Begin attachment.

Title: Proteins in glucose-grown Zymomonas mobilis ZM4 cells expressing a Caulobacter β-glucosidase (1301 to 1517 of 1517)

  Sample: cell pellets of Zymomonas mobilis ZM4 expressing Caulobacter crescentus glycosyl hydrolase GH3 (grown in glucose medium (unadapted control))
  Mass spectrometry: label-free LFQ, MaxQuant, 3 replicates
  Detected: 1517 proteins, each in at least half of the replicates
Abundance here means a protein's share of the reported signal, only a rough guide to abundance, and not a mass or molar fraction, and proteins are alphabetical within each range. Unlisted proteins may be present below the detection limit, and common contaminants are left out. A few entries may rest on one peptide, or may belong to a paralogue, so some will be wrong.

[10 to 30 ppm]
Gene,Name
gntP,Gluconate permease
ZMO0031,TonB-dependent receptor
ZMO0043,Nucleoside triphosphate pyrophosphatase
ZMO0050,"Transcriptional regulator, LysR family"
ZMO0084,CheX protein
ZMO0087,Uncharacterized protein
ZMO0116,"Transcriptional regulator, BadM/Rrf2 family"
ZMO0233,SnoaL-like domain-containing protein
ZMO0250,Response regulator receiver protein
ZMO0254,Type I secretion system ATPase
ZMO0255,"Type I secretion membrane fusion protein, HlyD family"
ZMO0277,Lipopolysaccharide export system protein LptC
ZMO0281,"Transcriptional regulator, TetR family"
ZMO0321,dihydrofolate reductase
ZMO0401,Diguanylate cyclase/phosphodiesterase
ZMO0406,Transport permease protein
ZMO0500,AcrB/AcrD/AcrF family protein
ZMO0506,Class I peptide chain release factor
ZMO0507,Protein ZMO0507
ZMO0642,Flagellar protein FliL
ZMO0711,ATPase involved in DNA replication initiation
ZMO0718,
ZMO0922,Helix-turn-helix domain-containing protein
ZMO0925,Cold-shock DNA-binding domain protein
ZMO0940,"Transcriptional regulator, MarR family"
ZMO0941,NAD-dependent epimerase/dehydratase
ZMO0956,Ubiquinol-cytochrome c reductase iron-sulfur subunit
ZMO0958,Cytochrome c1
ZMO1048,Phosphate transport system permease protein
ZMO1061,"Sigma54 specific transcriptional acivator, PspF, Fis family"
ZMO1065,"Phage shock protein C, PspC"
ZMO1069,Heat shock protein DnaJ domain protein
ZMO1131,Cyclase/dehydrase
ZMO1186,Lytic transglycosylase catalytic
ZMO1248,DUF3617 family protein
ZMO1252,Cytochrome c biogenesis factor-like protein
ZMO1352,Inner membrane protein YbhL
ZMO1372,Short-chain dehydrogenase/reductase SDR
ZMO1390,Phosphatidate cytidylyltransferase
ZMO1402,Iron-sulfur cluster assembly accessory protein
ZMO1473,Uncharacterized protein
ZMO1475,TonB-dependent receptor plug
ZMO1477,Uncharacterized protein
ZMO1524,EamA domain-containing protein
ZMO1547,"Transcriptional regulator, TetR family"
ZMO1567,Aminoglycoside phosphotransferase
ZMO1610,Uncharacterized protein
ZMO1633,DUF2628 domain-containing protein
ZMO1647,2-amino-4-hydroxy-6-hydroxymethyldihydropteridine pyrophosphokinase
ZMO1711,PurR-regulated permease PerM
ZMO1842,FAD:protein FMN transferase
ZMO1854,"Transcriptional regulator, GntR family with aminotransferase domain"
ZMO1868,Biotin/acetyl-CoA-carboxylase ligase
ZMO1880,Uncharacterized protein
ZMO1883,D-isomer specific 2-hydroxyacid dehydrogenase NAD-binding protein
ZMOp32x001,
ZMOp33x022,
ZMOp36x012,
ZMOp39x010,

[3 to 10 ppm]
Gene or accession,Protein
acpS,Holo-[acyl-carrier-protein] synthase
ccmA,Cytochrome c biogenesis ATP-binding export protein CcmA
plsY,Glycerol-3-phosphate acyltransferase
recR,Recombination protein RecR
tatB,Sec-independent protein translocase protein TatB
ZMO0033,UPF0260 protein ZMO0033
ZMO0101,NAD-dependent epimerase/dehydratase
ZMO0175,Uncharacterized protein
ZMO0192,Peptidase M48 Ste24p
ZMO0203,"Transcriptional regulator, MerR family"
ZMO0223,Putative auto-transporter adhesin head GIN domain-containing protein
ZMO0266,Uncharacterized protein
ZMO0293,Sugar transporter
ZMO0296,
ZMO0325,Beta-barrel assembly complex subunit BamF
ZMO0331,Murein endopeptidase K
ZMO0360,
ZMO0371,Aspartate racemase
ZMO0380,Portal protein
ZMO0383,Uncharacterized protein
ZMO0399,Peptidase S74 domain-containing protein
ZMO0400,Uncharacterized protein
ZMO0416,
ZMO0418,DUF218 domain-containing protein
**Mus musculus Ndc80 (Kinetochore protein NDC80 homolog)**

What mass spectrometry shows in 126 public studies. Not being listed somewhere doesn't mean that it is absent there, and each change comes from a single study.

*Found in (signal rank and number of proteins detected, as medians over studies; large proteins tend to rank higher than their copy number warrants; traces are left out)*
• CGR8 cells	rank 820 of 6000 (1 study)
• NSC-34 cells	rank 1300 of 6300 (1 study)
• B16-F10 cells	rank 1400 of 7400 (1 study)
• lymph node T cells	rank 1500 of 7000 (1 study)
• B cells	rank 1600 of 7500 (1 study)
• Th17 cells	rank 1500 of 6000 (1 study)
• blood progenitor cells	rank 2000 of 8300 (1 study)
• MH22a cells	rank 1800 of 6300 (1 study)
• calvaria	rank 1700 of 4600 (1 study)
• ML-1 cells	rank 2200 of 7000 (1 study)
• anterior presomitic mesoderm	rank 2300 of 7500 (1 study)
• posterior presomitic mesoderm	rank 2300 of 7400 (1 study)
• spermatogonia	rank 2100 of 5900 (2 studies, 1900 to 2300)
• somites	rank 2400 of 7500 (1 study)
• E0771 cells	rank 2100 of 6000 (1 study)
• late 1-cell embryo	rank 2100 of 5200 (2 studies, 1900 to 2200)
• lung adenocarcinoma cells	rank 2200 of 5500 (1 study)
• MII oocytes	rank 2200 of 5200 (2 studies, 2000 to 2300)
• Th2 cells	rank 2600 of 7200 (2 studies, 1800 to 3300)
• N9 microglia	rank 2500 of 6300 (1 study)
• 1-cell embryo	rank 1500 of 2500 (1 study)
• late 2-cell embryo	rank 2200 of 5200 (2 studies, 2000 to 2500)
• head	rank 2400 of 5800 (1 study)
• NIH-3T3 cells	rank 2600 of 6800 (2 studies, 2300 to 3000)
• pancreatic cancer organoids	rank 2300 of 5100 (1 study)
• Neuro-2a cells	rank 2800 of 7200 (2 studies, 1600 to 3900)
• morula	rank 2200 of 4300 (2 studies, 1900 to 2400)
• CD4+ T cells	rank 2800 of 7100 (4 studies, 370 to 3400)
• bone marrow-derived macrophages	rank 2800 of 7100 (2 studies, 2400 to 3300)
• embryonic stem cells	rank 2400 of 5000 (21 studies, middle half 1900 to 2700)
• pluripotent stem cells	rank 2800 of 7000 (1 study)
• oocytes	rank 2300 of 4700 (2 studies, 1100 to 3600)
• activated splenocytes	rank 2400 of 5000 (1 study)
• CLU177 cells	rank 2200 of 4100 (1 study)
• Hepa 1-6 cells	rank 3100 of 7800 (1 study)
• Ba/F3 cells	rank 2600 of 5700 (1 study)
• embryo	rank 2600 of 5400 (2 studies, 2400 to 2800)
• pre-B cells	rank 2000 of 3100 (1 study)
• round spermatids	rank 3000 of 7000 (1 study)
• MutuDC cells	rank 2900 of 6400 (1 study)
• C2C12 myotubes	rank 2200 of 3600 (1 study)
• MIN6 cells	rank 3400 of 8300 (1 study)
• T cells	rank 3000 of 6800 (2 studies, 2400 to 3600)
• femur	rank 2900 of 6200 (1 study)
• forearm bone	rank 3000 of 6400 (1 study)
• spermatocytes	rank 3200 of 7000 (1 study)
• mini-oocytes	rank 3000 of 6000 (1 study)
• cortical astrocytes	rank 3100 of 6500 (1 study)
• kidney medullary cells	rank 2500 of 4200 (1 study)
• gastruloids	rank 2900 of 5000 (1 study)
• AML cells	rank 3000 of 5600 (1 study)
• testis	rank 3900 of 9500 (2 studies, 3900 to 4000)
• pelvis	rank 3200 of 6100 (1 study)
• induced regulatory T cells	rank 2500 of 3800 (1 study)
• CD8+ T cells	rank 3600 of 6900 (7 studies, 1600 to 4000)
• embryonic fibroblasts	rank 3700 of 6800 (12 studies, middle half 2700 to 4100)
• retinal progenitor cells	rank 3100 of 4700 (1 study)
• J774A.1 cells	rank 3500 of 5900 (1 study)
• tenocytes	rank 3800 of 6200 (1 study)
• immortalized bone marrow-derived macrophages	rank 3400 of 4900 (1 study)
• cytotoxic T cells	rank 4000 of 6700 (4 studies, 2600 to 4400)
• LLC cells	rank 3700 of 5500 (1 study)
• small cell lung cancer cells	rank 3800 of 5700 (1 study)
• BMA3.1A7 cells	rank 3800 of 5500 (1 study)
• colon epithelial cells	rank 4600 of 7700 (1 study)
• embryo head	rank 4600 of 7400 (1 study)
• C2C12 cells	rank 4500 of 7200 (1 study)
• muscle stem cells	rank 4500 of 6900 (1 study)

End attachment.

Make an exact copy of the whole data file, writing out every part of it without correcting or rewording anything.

Title: Proteins in glucose-grown Zymomonas mobilis ZM4 cells expressing a Caulobacter β-glucosidase (1301 to 1517 of 1517)

  Sample: cell pellets of Zymomonas mobilis ZM4 expressing Caulobacter crescentus glycosyl hydrolase GH3 (grown in glucose medium (unadapted control))
  Mass spectrometry: label-free LFQ, MaxQuant, 3 replicates
  Detected: 1517 proteins, each in at least half of the replicates
Abundance here means a protein's share of the reported signal, only a rough guide to abundance, and not a mass or molar fraction, and proteins are alphabetical within each range. Unlisted proteins may be present below the detection limit, and common contaminants are left out. A few entries may rest on one peptide, or may belong to a paralogue, so some will be wrong.

[10 to 30 ppm]
Gene,Name
gntP,Gluconate permease
ZMO0031,TonB-dependent receptor
ZMO0043,Nucleoside triphosphate pyrophosphatase
ZMO0050,"Transcriptional regulator, LysR family"
ZMO0084,CheX protein
ZMO0087,Uncharacterized protein
ZMO0116,"Transcriptional regulator, BadM/Rrf2 family"
ZMO0233,SnoaL-like domain-containing protein
ZMO0250,Response regulator receiver protein
ZMO0254,Type I secretion system ATPase
ZMO0255,"Type I secretion membrane fusion protein, HlyD family"
ZMO0277,Lipopolysaccharide export system protein LptC
ZMO0281,"Transcriptional regulator, TetR family"
ZMO0321,dihydrofolate reductase
ZMO0401,Diguanylate cyclase/phosphodiesterase
ZMO0406,Transport permease protein
ZMO0500,AcrB/AcrD/AcrF family protein
ZMO0506,Class I peptide chain release factor
ZMO0507,Protein ZMO0507
ZMO0642,Flagellar protein FliL
ZMO0711,ATPase involved in DNA replication initiation
ZMO0718,
ZMO0922,Helix-turn-helix domain-containing protein
ZMO0925,Cold-shock DNA-binding domain protein
ZMO0940,"Transcriptional regulator, MarR family"
ZMO0941,NAD-dependent epimerase/dehydratase
ZMO0956,Ubiquinol-cytochrome c reductase iron-sulfur subunit
ZMO0958,Cytochrome c1
ZMO1048,Phosphate transport system permease protein
ZMO1061,"Sigma54 specific transcriptional acivator, PspF, Fis family"
ZMO1065,"Phage shock protein C, PspC"
ZMO1069,Heat shock protein DnaJ domain protein
ZMO1131,Cyclase/dehydrase
ZMO1186,Lytic transglycosylase catalytic
ZMO1248,DUF3617 family protein
ZMO1252,Cytochrome c biogenesis factor-like protein
ZMO1352,Inner membrane protein YbhL
ZMO1372,Short-chain dehydrogenase/reductase SDR
ZMO1390,Phosphatidate cytidylyltransferase
ZMO1402,Iron-sulfur cluster assembly accessory protein
ZMO1473,Uncharacterized protein
ZMO1475,TonB-dependent receptor plug
ZMO1477,Uncharacterized protein
ZMO1524,EamA domain-containing protein
ZMO1547,"Transcriptional regulator, TetR family"
ZMO1567,Aminoglycoside phosphotransferase
ZMO1610,Uncharacterized protein
ZMO1633,DUF2628 domain-containing protein
ZMO1647,2-amino-4-hydroxy-6-hydroxymethyldihydropteridine pyrophosphokinase
ZMO1711,PurR-regulated permease PerM
ZMO1842,FAD:protein FMN transferase
ZMO1854,"Transcriptional regulator, GntR family with aminotransferase domain"
ZMO1868,Biotin/acetyl-CoA-carboxylase ligase
ZMO1880,Uncharacterized protein
ZMO1883,D-isomer specific 2-hydroxyacid dehydrogenase NAD-binding protein
ZMOp32x001,
ZMOp33x022,
ZMOp36x012,
ZMOp39x010,

[3 to 10 ppm]
Gene or accession,Protein
acpS,Holo-[acyl-carrier-protein] synthase
ccmA,Cytochrome c biogenesis ATP-binding export protein CcmA
plsY,Glycerol-3-phosphate acyltransferase
recR,Recombination protein RecR
tatB,Sec-independent protein translocase protein TatB
ZMO0033,UPF0260 protein ZMO0033
ZMO0101,NAD-dependent epimerase/dehydratase
ZMO0175,Uncharacterized protein
ZMO0192,Peptidase M48 Ste24p
ZMO0203,"Transcriptional regulator, MerR family"
ZMO0223,Putative auto-transporter adhesin head GIN domain-containing protein
ZMO0266,Uncharacterized protein
ZMO0293,Sugar transporter
ZMO0296,
ZMO0325,Beta-barrel assembly complex subunit BamF
ZMO0331,Murein endopeptidase K
ZMO0360,
ZMO0371,Aspartate racemase
ZMO0380,Portal protein
ZMO0383,Uncharacterized protein
ZMO0399,Peptidase S74 domain-containing protein
ZMO0400,Uncharacterized protein
ZMO0416,
ZMO0418,DUF218 domain-containing protein
**Mus musculus Ndc80 (Kinetochore protein NDC80 homolog)**

What mass spectrometry shows in 126 public studies. Not being listed somewhere doesn't mean that it is absent there, and each change comes from a single study.

*Found in (signal rank and number of proteins detected, as medians over studies; large proteins tend to rank higher than their copy number warrants; traces are left out)*
• CGR8 cells	rank 820 of 6000 (1 study)
• NSC-34 cells	rank 1300 of 6300 (1 study)
• B16-F10 cells	rank 1400 of 7400 (1 study)
• lymph node T cells	rank 1500 of 7000 (1 study)
• B cells	rank 1600 of 7500 (1 study)
• Th17 cells	rank 1500 of 6000 (1 study)
• blood progenitor cells	rank 2000 of 8300 (1 study)
• MH22a cells	rank 1800 of 6300 (1 study)
• calvaria	rank 1700 of 4600 (1 study)
• ML-1 cells	rank 2200 of 7000 (1 study)
• anterior presomitic mesoderm	rank 2300 of 7500 (1 study)
• posterior presomitic mesoderm	rank 2300 of 7400 (1 study)
• spermatogonia	rank 2100 of 5900 (2 studies, 1900 to 2300)
• somites	rank 2400 of 7500 (1 study)
• E0771 cells	rank 2100 of 6000 (1 study)
• late 1-cell embryo	rank 2100 of 5200 (2 studies, 1900 to 2200)
• lung adenocarcinoma cells	rank 2200 of 5500 (1 study)
• MII oocytes	rank 2200 of 5200 (2 studies, 2000 to 2300)
• Th2 cells	rank 2600 of 7200 (2 studies, 1800 to 3300)
• N9 microglia	rank 2500 of 6300 (1 study)
• 1-cell embryo	rank 1500 of 2500 (1 study)
• late 2-cell embryo	rank 2200 of 5200 (2 studies, 2000 to 2500)
• head	rank 2400 of 5800 (1 study)
• NIH-3T3 cells	rank 2600 of 6800 (2 studies, 2300 to 3000)
• pancreatic cancer organoids	rank 2300 of 5100 (1 study)
• Neuro-2a cells	rank 2800 of 7200 (2 studies, 1600 to 3900)
• morula	rank 2200 of 4300 (2 studies, 1900 to 2400)
• CD4+ T cells	rank 2800 of 7100 (4 studies, 370 to 3400)
• bone marrow-derived macrophages	rank 2800 of 7100 (2 studies, 2400 to 3300)
• embryonic stem cells	rank 2400 of 5000 (21 studies, middle half 1900 to 2700)
• pluripotent stem cells	rank 2800 of 7000 (1 study)
• oocytes	rank 2300 of 4700 (2 studies, 1100 to 3600)
• activated splenocytes	rank 2400 of 5000 (1 study)
• CLU177 cells	rank 2200 of 4100 (1 study)
• Hepa 1-6 cells	rank 3100 of 7800 (1 study)
• Ba/F3 cells	rank 2600 of 5700 (1 study)
• embryo	rank 2600 of 5400 (2 studies, 2400 to 2800)
• pre-B cells	rank 2000 of 3100 (1 study)
• round spermatids	rank 3000 of 7000 (1 study)
• MutuDC cells	rank 2900 of 6400 (1 study)
• C2C12 myotubes	rank 2200 of 3600 (1 study)
• MIN6 cells	rank 3400 of 8300 (1 study)
• T cells	rank 3000 of 6800 (2 studies, 2400 to 3600)
• femur	rank 2900 of 6200 (1 study)
• forearm bone	rank 3000 of 6400 (1 study)
• spermatocytes	rank 3200 of 7000 (1 study)
• mini-oocytes	rank 3000 of 6000 (1 study)
• cortical astrocytes	rank 3100 of 6500 (1 study)
• kidney medullary cells	rank 2500 of 4200 (1 study)
• gastruloids	rank 2900 of 5000 (1 study)
• AML cells	rank 3000 of 5600 (1 study)
• testis	rank 3900 of 9500 (2 studies, 3900 to 4000)
• pelvis	rank 3200 of 6100 (1 study)
• induced regulatory T cells	rank 2500 of 3800 (1 study)
• CD8+ T cells	rank 3600 of 6900 (7 studies, 1600 to 4000)
• embryonic fibroblasts	rank 3700 of 6800 (12 studies, middle half 2700 to 4100)
• retinal progenitor cells	rank 3100 of 4700 (1 study)
• J774A.1 cells	rank 3500 of 5900 (1 study)
• tenocytes	rank 3800 of 6200 (1 study)
• immortalized bone marrow-derived macrophages	rank 3400 of 4900 (1 study)
• cytotoxic T cells	rank 4000 of 6700 (4 studies, 2600 to 4400)
• LLC cells	rank 3700 of 5500 (1 study)
• small cell lung cancer cells	rank 3800 of 5700 (1 study)
• BMA3.1A7 cells	rank 3800 of 5500 (1 study)
• colon epithelial cells	rank 4600 of 7700 (1 study)
• embryo head	rank 4600 of 7400 (1 study)
• C2C12 cells	rank 4500 of 7200 (1 study)
• muscle stem cells	rank 4500 of 6900 (1 study)